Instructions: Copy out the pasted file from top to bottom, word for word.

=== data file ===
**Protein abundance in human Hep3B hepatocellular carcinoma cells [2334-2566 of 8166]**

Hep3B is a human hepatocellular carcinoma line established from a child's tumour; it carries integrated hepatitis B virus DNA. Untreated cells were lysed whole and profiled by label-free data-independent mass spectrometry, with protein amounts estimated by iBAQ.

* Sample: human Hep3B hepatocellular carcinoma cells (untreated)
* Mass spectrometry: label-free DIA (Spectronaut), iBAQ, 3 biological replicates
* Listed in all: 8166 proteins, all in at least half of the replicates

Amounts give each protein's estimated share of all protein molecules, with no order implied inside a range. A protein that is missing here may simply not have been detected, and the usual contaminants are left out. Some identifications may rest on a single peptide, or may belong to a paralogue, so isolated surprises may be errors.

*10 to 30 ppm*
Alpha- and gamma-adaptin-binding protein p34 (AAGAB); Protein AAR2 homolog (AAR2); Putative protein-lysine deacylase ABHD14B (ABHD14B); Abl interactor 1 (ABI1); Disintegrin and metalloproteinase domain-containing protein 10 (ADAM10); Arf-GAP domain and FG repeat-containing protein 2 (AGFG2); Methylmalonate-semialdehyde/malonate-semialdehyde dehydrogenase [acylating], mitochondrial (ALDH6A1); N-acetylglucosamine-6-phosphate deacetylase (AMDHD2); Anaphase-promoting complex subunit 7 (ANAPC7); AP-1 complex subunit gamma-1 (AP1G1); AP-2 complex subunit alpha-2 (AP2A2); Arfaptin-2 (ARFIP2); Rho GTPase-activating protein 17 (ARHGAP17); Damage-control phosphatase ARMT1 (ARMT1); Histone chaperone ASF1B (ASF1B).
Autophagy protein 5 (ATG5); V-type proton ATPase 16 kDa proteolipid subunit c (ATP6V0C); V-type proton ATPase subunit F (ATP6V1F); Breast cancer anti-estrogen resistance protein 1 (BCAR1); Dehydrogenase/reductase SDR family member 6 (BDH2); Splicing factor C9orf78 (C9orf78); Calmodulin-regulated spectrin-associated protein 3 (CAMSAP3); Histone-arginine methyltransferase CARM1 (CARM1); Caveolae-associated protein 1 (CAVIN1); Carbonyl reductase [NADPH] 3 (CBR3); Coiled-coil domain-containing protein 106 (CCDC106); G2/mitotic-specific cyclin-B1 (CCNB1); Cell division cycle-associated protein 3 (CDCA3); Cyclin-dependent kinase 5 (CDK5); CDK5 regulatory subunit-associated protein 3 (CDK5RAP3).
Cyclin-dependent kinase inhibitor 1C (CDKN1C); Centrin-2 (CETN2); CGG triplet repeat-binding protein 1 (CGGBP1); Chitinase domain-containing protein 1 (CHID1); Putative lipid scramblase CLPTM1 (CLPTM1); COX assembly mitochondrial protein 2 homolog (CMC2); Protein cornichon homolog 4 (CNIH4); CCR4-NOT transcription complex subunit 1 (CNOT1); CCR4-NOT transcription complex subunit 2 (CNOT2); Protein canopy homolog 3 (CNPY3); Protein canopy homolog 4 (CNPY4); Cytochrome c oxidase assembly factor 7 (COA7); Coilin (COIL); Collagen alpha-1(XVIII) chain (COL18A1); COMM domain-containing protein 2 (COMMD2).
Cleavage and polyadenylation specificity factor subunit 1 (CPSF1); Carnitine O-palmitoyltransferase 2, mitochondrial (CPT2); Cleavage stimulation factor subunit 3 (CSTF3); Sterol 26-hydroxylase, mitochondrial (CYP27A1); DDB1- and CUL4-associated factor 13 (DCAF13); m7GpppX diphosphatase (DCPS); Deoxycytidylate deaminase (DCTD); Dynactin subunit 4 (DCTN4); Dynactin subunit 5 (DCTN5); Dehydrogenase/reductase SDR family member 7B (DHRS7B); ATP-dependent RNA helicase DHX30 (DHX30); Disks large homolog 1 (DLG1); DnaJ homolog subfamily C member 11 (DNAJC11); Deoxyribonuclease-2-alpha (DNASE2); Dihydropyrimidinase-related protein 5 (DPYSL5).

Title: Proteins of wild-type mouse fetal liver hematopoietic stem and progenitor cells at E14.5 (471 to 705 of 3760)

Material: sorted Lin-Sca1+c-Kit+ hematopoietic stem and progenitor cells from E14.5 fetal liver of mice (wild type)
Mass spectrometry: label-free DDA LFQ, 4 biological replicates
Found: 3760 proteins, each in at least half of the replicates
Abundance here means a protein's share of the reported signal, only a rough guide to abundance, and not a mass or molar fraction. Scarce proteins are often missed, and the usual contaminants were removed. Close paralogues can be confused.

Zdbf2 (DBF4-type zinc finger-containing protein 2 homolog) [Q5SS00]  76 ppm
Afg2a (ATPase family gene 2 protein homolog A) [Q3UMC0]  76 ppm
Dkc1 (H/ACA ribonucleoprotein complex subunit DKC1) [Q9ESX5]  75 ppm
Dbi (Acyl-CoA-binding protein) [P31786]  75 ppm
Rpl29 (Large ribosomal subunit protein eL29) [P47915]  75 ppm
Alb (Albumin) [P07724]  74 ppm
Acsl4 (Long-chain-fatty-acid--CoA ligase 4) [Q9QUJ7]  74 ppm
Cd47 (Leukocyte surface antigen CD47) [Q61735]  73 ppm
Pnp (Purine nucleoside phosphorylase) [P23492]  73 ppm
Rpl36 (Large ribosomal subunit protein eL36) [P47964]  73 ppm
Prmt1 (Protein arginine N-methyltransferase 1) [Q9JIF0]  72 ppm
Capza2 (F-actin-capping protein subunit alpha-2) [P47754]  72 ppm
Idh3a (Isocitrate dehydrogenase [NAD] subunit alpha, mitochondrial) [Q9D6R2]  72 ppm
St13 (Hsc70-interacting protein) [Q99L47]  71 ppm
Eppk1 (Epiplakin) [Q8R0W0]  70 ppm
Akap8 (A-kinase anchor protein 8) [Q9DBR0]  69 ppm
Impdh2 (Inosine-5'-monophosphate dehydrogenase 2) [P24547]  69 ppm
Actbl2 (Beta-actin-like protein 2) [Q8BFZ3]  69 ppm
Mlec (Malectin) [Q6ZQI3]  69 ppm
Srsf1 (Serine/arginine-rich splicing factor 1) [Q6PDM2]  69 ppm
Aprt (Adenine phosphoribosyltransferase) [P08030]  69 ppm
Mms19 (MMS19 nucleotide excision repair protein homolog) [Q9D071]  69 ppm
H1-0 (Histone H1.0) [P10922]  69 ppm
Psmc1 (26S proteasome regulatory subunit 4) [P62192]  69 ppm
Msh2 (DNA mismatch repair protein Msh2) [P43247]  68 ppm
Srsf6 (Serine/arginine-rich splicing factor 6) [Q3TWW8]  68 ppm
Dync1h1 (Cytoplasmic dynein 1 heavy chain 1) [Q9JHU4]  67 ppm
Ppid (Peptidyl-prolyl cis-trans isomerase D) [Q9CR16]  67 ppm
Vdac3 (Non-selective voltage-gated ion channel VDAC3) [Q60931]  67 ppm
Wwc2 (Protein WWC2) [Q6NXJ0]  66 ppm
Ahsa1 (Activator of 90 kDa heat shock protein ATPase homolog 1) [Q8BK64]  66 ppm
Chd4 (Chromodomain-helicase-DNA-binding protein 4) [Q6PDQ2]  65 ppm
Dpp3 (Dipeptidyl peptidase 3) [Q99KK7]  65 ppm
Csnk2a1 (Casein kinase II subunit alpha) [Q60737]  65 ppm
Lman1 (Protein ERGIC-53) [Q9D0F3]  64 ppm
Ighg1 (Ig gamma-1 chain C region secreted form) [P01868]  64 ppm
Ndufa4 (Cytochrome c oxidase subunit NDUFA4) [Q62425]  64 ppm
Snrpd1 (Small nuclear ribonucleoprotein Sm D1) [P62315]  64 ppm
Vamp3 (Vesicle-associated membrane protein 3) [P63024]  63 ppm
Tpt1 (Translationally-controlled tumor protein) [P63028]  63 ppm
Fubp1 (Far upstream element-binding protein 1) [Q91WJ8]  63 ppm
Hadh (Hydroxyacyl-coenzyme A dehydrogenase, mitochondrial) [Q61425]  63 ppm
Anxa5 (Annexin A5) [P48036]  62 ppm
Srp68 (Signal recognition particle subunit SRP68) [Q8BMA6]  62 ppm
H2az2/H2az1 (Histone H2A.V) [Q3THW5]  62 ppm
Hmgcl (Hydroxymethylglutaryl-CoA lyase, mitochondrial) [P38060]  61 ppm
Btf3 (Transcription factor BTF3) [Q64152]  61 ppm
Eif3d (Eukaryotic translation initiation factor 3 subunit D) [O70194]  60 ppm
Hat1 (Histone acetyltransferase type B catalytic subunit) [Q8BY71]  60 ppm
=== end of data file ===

**Protein abundance in human Hep3B hepatocellular carcinoma cells [2334-2566 of 8166]**

Hep3B is a human hepatocellular carcinoma line established from a child's tumour; it carries integrated hepatitis B virus DNA. Untreated cells were lysed whole and profiled by label-free data-independent mass spectrometry, with protein amounts estimated by iBAQ.

* Sample: human Hep3B hepatocellular carcinoma cells (untreated)
* Mass spectrometry: label-free DIA (Spectronaut), iBAQ, 3 biological replicates
* Listed in all: 8166 proteins, all in at least half of the replicates

Amounts give each protein's estimated share of all protein molecules, with no order implied inside a range. A protein that is missing here may simply not have been detected, and the usual contaminants are left out. Some identifications may rest on a single peptide, or may belong to a paralogue, so isolated surprises may be errors.

*10 to 30 ppm*
Alpha- and gamma-adaptin-binding protein p34 (AAGAB); Protein AAR2 homolog (AAR2); Putative protein-lysine deacylase ABHD14B (ABHD14B); Abl interactor 1 (ABI1); Disintegrin and metalloproteinase domain-containing protein 10 (ADAM10); Arf-GAP domain and FG repeat-containing protein 2 (AGFG2); Methylmalonate-semialdehyde/malonate-semialdehyde dehydrogenase [acylating], mitochondrial (ALDH6A1); N-acetylglucosamine-6-phosphate deacetylase (AMDHD2); Anaphase-promoting complex subunit 7 (ANAPC7); AP-1 complex subunit gamma-1 (AP1G1); AP-2 complex subunit alpha-2 (AP2A2); Arfaptin-2 (ARFIP2); Rho GTPase-activating protein 17 (ARHGAP17); Damage-control phosphatase ARMT1 (ARMT1); Histone chaperone ASF1B (ASF1B).
Autophagy protein 5 (ATG5); V-type proton ATPase 16 kDa proteolipid subunit c (ATP6V0C); V-type proton ATPase subunit F (ATP6V1F); Breast cancer anti-estrogen resistance protein 1 (BCAR1); Dehydrogenase/reductase SDR family member 6 (BDH2); Splicing factor C9orf78 (C9orf78); Calmodulin-regulated spectrin-associated protein 3 (CAMSAP3); Histone-arginine methyltransferase CARM1 (CARM1); Caveolae-associated protein 1 (CAVIN1); Carbonyl reductase [NADPH] 3 (CBR3); Coiled-coil domain-containing protein 106 (CCDC106); G2/mitotic-specific cyclin-B1 (CCNB1); Cell division cycle-associated protein 3 (CDCA3); Cyclin-dependent kinase 5 (CDK5); CDK5 regulatory subunit-associated protein 3 (CDK5RAP3).
Cyclin-dependent kinase inhibitor 1C (CDKN1C); Centrin-2 (CETN2); CGG triplet repeat-binding protein 1 (CGGBP1); Chitinase domain-containing protein 1 (CHID1); Putative lipid scramblase CLPTM1 (CLPTM1); COX assembly mitochondrial protein 2 homolog (CMC2); Protein cornichon homolog 4 (CNIH4); CCR4-NOT transcription complex subunit 1 (CNOT1); CCR4-NOT transcription complex subunit 2 (CNOT2); Protein canopy homolog 3 (CNPY3); Protein canopy homolog 4 (CNPY4); Cytochrome c oxidase assembly factor 7 (COA7); Coilin (COIL); Collagen alpha-1(XVIII) chain (COL18A1); COMM domain-containing protein 2 (COMMD2).
Cleavage and polyadenylation specificity factor subunit 1 (CPSF1); Carnitine O-palmitoyltransferase 2, mitochondrial (CPT2); Cleavage stimulation factor subunit 3 (CSTF3); Sterol 26-hydroxylase, mitochondrial (CYP27A1); DDB1- and CUL4-associated factor 13 (DCAF13); m7GpppX diphosphatase (DCPS); Deoxycytidylate deaminase (DCTD); Dynactin subunit 4 (DCTN4); Dynactin subunit 5 (DCTN5); Dehydrogenase/reductase SDR family member 7B (DHRS7B); ATP-dependent RNA helicase DHX30 (DHX30); Disks large homolog 1 (DLG1); DnaJ homolog subfamily C member 11 (DNAJC11); Deoxyribonuclease-2-alpha (DNASE2); Dihydropyrimidinase-related protein 5 (DPYSL5).

Title: Proteins of wild-type mouse fetal liver hematopoietic stem and progenitor cells at E14.5 (471 to 705 of 3760)

Material: sorted Lin-Sca1+c-Kit+ hematopoietic stem and progenitor cells from E14.5 fetal liver of mice (wild type)
Mass spectrometry: label-free DDA LFQ, 4 biological replicates
Found: 3760 proteins, each in at least half of the replicates
Abundance here means a protein's share of the reported signal, only a rough guide to abundance, and not a mass or molar fraction. Scarce proteins are often missed, and the usual contaminants were removed. Close paralogues can be confused.

Zdbf2 (DBF4-type zinc finger-containing protein 2 homolog) [Q5SS00]  76 ppm
Afg2a (ATPase family gene 2 protein homolog A) [Q3UMC0]  76 ppm
Dkc1 (H/ACA ribonucleoprotein complex subunit DKC1) [Q9ESX5]  75 ppm
Dbi (Acyl-CoA-binding protein) [P31786]  75 ppm
Rpl29 (Large ribosomal subunit protein eL29) [P47915]  75 ppm
Alb (Albumin) [P07724]  74 ppm
Acsl4 (Long-chain-fatty-acid--CoA ligase 4) [Q9QUJ7]  74 ppm
Cd47 (Leukocyte surface antigen CD47) [Q61735]  73 ppm
Pnp (Purine nucleoside phosphorylase) [P23492]  73 ppm
Rpl36 (Large ribosomal subunit protein eL36) [P47964]  73 ppm
Prmt1 (Protein arginine N-methyltransferase 1) [Q9JIF0]  72 ppm
Capza2 (F-actin-capping protein subunit alpha-2) [P47754]  72 ppm
Idh3a (Isocitrate dehydrogenase [NAD] subunit alpha, mitochondrial) [Q9D6R2]  72 ppm
St13 (Hsc70-interacting protein) [Q99L47]  71 ppm
Eppk1 (Epiplakin) [Q8R0W0]  70 ppm
Akap8 (A-kinase anchor protein 8) [Q9DBR0]  69 ppm
Impdh2 (Inosine-5'-monophosphate dehydrogenase 2) [P24547]  69 ppm
Actbl2 (Beta-actin-like protein 2) [Q8BFZ3]  69 ppm
Mlec (Malectin) [Q6ZQI3]  69 ppm
Srsf1 (Serine/arginine-rich splicing factor 1) [Q6PDM2]  69 ppm
Aprt (Adenine phosphoribosyltransferase) [P08030]  69 ppm
Mms19 (MMS19 nucleotide excision repair protein homolog) [Q9D071]  69 ppm
H1-0 (Histone H1.0) [P10922]  69 ppm
Psmc1 (26S proteasome regulatory subunit 4) [P62192]  69 ppm
Msh2 (DNA mismatch repair protein Msh2) [P43247]  68 ppm
Srsf6 (Serine/arginine-rich splicing factor 6) [Q3TWW8]  68 ppm
Dync1h1 (Cytoplasmic dynein 1 heavy chain 1) [Q9JHU4]  67 ppm
Ppid (Peptidyl-prolyl cis-trans isomerase D) [Q9CR16]  67 ppm
Vdac3 (Non-selective voltage-gated ion channel VDAC3) [Q60931]  67 ppm
Wwc2 (Protein WWC2) [Q6NXJ0]  66 ppm
Ahsa1 (Activator of 90 kDa heat shock protein ATPase homolog 1) [Q8BK64]  66 ppm
Chd4 (Chromodomain-helicase-DNA-binding protein 4) [Q6PDQ2]  65 ppm
Dpp3 (Dipeptidyl peptidase 3) [Q99KK7]  65 ppm
Csnk2a1 (Casein kinase II subunit alpha) [Q60737]  65 ppm
Lman1 (Protein ERGIC-53) [Q9D0F3]  64 ppm
Ighg1 (Ig gamma-1 chain C region secreted form) [P01868]  64 ppm
Ndufa4 (Cytochrome c oxidase subunit NDUFA4) [Q62425]  64 ppm
Snrpd1 (Small nuclear ribonucleoprotein Sm D1) [P62315]  64 ppm
Vamp3 (Vesicle-associated membrane protein 3) [P63024]  63 ppm
Tpt1 (Translationally-controlled tumor protein) [P63028]  63 ppm
Fubp1 (Far upstream element-binding protein 1) [Q91WJ8]  63 ppm
Hadh (Hydroxyacyl-coenzyme A dehydrogenase, mitochondrial) [Q61425]  63 ppm
Anxa5 (Annexin A5) [P48036]  62 ppm
Srp68 (Signal recognition particle subunit SRP68) [Q8BMA6]  62 ppm
H2az2/H2az1 (Histone H2A.V) [Q3THW5]  62 ppm
Hmgcl (Hydroxymethylglutaryl-CoA lyase, mitochondrial) [P38060]  61 ppm
Btf3 (Transcription factor BTF3) [Q64152]  61 ppm
Eif3d (Eukaryotic translation initiation factor 3 subunit D) [O70194]  60 ppm
Hat1 (Histone acetyltransferase type B catalytic subunit) [Q8BY71]  60 ppm